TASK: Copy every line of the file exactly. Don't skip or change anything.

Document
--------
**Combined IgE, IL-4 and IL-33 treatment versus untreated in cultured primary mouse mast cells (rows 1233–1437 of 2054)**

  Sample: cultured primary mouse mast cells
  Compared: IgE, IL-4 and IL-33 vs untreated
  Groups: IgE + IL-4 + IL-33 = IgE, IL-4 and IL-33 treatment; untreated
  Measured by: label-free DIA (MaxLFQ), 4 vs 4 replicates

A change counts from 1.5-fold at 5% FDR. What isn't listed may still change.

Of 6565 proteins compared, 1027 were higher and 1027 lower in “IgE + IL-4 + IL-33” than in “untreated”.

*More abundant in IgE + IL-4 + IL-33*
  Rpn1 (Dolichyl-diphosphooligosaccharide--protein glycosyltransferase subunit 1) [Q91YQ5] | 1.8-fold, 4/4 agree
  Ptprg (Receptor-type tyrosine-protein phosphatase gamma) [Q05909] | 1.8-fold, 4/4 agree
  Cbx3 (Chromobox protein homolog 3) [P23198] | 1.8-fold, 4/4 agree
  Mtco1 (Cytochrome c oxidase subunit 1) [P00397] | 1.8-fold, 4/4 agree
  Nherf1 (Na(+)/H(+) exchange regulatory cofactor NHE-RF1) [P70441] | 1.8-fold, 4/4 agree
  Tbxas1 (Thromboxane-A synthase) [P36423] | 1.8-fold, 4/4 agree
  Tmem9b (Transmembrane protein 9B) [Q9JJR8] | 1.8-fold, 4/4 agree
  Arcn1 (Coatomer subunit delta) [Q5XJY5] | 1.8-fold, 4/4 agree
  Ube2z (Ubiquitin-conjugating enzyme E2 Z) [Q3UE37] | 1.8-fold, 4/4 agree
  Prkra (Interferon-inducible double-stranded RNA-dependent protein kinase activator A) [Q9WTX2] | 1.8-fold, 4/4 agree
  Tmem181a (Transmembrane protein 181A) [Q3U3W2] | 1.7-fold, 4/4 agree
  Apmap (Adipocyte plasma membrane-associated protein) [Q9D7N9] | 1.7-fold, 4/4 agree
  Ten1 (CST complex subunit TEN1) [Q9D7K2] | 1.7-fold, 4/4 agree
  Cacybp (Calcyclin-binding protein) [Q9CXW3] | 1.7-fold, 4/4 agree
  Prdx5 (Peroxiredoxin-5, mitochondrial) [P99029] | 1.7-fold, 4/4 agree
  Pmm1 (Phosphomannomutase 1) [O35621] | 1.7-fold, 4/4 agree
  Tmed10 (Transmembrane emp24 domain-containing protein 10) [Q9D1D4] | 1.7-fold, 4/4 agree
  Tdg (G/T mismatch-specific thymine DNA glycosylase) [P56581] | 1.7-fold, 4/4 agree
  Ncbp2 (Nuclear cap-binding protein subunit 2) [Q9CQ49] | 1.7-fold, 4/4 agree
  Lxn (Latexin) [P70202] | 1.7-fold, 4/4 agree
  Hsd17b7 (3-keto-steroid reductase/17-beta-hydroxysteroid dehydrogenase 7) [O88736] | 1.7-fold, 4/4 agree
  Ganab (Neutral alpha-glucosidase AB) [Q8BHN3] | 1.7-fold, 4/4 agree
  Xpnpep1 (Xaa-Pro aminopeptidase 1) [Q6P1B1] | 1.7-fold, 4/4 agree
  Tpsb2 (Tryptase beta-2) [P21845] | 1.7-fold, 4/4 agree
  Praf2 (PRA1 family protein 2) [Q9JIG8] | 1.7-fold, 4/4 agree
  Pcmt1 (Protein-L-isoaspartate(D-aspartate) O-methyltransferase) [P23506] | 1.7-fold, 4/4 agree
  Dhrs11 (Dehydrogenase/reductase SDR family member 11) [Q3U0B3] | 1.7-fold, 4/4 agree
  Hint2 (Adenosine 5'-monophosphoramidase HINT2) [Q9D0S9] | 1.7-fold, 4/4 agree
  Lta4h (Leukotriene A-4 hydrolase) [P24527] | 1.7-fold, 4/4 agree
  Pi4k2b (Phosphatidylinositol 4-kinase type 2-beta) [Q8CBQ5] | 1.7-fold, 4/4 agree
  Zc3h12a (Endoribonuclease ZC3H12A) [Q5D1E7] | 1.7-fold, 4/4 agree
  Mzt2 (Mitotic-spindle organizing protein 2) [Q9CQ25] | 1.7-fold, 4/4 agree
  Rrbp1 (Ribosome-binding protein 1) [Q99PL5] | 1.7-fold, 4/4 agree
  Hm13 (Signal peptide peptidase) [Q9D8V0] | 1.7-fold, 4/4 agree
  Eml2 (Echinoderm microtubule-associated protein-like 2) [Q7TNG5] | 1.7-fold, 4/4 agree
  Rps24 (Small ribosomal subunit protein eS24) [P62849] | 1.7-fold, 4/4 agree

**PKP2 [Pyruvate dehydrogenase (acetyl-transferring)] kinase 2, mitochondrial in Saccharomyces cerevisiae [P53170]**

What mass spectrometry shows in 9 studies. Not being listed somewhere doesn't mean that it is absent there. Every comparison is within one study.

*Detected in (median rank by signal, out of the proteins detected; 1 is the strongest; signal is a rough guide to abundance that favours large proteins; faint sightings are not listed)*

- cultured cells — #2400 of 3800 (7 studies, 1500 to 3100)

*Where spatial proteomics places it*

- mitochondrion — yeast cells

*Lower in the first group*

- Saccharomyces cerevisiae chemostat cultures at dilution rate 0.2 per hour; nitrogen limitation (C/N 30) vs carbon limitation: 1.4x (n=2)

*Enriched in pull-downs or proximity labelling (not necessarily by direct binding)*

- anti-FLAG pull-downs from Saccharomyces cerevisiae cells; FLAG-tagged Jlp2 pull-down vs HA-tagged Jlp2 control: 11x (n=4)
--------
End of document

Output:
**Combined IgE, IL-4 and IL-33 treatment versus untreated in cultured primary mouse mast cells (rows 1233–1437 of 2054)**

  Sample: cultured primary mouse mast cells
  Compared: IgE, IL-4 and IL-33 vs untreated
  Groups: IgE + IL-4 + IL-33 = IgE, IL-4 and IL-33 treatment; untreated
  Measured by: label-free DIA (MaxLFQ), 4 vs 4 replicates

A change counts from 1.5-fold at 5% FDR. What isn't listed may still change.

Of 6565 proteins compared, 1027 were higher and 1027 lower in “IgE + IL-4 + IL-33” than in “untreated”.

*More abundant in IgE + IL-4 + IL-33*
  Rpn1 (Dolichyl-diphosphooligosaccharide--protein glycosyltransferase subunit 1) [Q91YQ5] | 1.8-fold, 4/4 agree
  Ptprg (Receptor-type tyrosine-protein phosphatase gamma) [Q05909] | 1.8-fold, 4/4 agree
  Cbx3 (Chromobox protein homolog 3) [P23198] | 1.8-fold, 4/4 agree
  Mtco1 (Cytochrome c oxidase subunit 1) [P00397] | 1.8-fold, 4/4 agree
  Nherf1 (Na(+)/H(+) exchange regulatory cofactor NHE-RF1) [P70441] | 1.8-fold, 4/4 agree
  Tbxas1 (Thromboxane-A synthase) [P36423] | 1.8-fold, 4/4 agree
  Tmem9b (Transmembrane protein 9B) [Q9JJR8] | 1.8-fold, 4/4 agree
  Arcn1 (Coatomer subunit delta) [Q5XJY5] | 1.8-fold, 4/4 agree
  Ube2z (Ubiquitin-conjugating enzyme E2 Z) [Q3UE37] | 1.8-fold, 4/4 agree
  Prkra (Interferon-inducible double-stranded RNA-dependent protein kinase activator A) [Q9WTX2] | 1.8-fold, 4/4 agree
  Tmem181a (Transmembrane protein 181A) [Q3U3W2] | 1.7-fold, 4/4 agree
  Apmap (Adipocyte plasma membrane-associated protein) [Q9D7N9] | 1.7-fold, 4/4 agree
  Ten1 (CST complex subunit TEN1) [Q9D7K2] | 1.7-fold, 4/4 agree
  Cacybp (Calcyclin-binding protein) [Q9CXW3] | 1.7-fold, 4/4 agree
  Prdx5 (Peroxiredoxin-5, mitochondrial) [P99029] | 1.7-fold, 4/4 agree
  Pmm1 (Phosphomannomutase 1) [O35621] | 1.7-fold, 4/4 agree
  Tmed10 (Transmembrane emp24 domain-containing protein 10) [Q9D1D4] | 1.7-fold, 4/4 agree
  Tdg (G/T mismatch-specific thymine DNA glycosylase) [P56581] | 1.7-fold, 4/4 agree
  Ncbp2 (Nuclear cap-binding protein subunit 2) [Q9CQ49] | 1.7-fold, 4/4 agree
  Lxn (Latexin) [P70202] | 1.7-fold, 4/4 agree
  Hsd17b7 (3-keto-steroid reductase/17-beta-hydroxysteroid dehydrogenase 7) [O88736] | 1.7-fold, 4/4 agree
  Ganab (Neutral alpha-glucosidase AB) [Q8BHN3] | 1.7-fold, 4/4 agree
  Xpnpep1 (Xaa-Pro aminopeptidase 1) [Q6P1B1] | 1.7-fold, 4/4 agree
  Tpsb2 (Tryptase beta-2) [P21845] | 1.7-fold, 4/4 agree
  Praf2 (PRA1 family protein 2) [Q9JIG8] | 1.7-fold, 4/4 agree
  Pcmt1 (Protein-L-isoaspartate(D-aspartate) O-methyltransferase) [P23506] | 1.7-fold, 4/4 agree
  Dhrs11 (Dehydrogenase/reductase SDR family member 11) [Q3U0B3] | 1.7-fold, 4/4 agree
  Hint2 (Adenosine 5'-monophosphoramidase HINT2) [Q9D0S9] | 1.7-fold, 4/4 agree
  Lta4h (Leukotriene A-4 hydrolase) [P24527] | 1.7-fold, 4/4 agree
  Pi4k2b (Phosphatidylinositol 4-kinase type 2-beta) [Q8CBQ5] | 1.7-fold, 4/4 agree
  Zc3h12a (Endoribonuclease ZC3H12A) [Q5D1E7] | 1.7-fold, 4/4 agree
  Mzt2 (Mitotic-spindle organizing protein 2) [Q9CQ25] | 1.7-fold, 4/4 agree
  Rrbp1 (Ribosome-binding protein 1) [Q99PL5] | 1.7-fold, 4/4 agree
  Hm13 (Signal peptide peptidase) [Q9D8V0] | 1.7-fold, 4/4 agree
  Eml2 (Echinoderm microtubule-associated protein-like 2) [Q7TNG5] | 1.7-fold, 4/4 agree
  Rps24 (Small ribosomal subunit protein eS24) [P62849] | 1.7-fold, 4/4 agree

**PKP2 [Pyruvate dehydrogenase (acetyl-transferring)] kinase 2, mitochondrial in Saccharomyces cerevisiae [P53170]**

What mass spectrometry shows in 9 studies. Not being listed somewhere doesn't mean that it is absent there. Every comparison is within one study.

*Detected in (median rank by signal, out of the proteins detected; 1 is the strongest; signal is a rough guide to abundance that favours large proteins; faint sightings are not listed)*

- cultured cells — #2400 of 3800 (7 studies, 1500 to 3100)

*Where spatial proteomics places it*

- mitochondrion — yeast cells

*Lower in the first group*

- Saccharomyces cerevisiae chemostat cultures at dilution rate 0.2 per hour; nitrogen limitation (C/N 30) vs carbon limitation: 1.4x (n=2)

*Enriched in pull-downs or proximity labelling (not necessarily by direct binding)*

- anti-FLAG pull-downs from Saccharomyces cerevisiae cells; FLAG-tagged Jlp2 pull-down vs HA-tagged Jlp2 control: 11x (n=4)